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California health system reaps $1M in health insurance liability rebate

The Salinas Valley Memorial Healthcare System will receive $1,166,380 in dividends from its medical liability insurance provider, BETA Healthcare Group, for improving patient safety.

When BETA doesn't have to pay for malpractice lawsuits its hospitals – including SVMHS – get money back, creating a financial incentive for hospitals to avoid malpractice suits, according to a hospital spokesperson.

SVMHS is a public district hospital with 269 licensed acute care beds. Salinas Valley Memorial also works with an integrated network of affiliates to provide patient care throughout Monterey County, Calif.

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SVMHS recently implemented a BETA-sponsored OB-intensive patient safety program, which includes 24 hours of online education and training focused on electronic fetal monitoring and analysis, team communications strategies and emergency management in labor and delivery, a hospital statement said.

Because SVMHS demonstrated 100 percent compliance with all elements of the program, it received a 5 percent rate credit from BETA to reduce the hospital's healthcare professional liability coverage costs.

"BETA understands that patient safety drives sound risk management, which in turn leads to reduced claims frequency and severity," said Annie Herlik, vice president of risk management at BETA. "The program is a win-win for our member hospitals, physicians and medical teams and, most of all, for their patients."

SVMHS executives said they will reinvest a quarter of the dividend into additional risk management and safety measures with the goal of increasing future dividends, reducing operating costs and providing more affordable, quality care.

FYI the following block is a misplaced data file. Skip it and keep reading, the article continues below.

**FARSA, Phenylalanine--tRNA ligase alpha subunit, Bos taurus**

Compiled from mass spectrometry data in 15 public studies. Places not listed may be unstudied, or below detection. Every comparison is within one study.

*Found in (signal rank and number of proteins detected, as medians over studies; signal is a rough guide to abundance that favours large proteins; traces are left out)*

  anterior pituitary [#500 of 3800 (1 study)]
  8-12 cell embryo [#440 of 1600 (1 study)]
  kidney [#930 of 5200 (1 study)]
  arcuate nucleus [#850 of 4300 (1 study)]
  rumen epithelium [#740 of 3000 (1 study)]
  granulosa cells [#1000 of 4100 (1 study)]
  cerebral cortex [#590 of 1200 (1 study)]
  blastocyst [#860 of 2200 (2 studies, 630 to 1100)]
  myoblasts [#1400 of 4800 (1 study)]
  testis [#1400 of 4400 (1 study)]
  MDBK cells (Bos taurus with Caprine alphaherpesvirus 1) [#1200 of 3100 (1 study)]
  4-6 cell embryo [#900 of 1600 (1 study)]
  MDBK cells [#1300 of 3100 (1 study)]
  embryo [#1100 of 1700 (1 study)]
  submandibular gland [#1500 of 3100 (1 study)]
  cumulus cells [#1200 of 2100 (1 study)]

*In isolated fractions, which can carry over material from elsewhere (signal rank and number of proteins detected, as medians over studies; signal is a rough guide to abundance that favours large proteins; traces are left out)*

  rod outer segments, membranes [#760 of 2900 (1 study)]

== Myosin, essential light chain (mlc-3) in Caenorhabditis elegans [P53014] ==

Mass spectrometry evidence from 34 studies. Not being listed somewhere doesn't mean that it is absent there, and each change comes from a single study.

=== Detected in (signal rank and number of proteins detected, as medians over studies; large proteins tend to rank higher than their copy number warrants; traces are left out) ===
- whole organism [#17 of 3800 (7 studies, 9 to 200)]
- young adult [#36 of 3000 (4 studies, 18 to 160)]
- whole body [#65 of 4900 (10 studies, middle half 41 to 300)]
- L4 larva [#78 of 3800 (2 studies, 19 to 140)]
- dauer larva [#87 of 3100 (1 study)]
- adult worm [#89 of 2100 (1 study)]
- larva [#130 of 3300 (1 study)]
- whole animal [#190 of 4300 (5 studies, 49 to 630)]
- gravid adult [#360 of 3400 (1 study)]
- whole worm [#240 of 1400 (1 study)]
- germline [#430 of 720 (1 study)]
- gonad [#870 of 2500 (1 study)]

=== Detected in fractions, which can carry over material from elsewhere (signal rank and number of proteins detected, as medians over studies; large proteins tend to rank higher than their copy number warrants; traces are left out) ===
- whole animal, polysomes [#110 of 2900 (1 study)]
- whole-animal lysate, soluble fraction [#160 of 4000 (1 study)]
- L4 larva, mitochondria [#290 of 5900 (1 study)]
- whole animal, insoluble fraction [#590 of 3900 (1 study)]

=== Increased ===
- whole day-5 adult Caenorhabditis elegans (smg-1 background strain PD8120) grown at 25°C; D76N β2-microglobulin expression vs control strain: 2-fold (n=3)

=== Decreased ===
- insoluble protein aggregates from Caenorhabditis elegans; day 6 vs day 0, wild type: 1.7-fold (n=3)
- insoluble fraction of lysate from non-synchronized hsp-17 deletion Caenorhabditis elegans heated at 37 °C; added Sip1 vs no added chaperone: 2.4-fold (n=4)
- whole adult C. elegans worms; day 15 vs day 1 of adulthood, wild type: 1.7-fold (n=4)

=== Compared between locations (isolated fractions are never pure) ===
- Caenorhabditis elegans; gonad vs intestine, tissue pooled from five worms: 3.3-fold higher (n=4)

Other steps SVMHS is taking to improve patient safety and care include bar coding on medications, which reduces errors by verifying that the right medication is given to the right patient in the right dose at the right time. Reduced medication errors improve individual patient outcomes and reduce healthcare costs by avoiding potentially dangerous drug interactions that can occur if medications are improperly administered.

SVMHS has also implemented a fast track in its emergency department. This improves patient flow through the ER, moving primary care and urgent care cases through as quickly and safely as possible so ER bed capacity is freed up for more serious cases, according to a spokesperson for the hospital. It also reduces patient wait time. With a fast track system, a physician or physician assistant can order diagnostic work for patients without waiting for the patients to be bedded in the ER.

"Delivering exceptional care with the highest level of patient safety is the driving goal of hospitals and medical staff leaders. Working together, we can successfully navigate the changing and challenging healthcare landscape and make patient safety and care the top priority," said Sam Downing, president and CEO of SVMHS and chairman of the BETA Healthcare Group.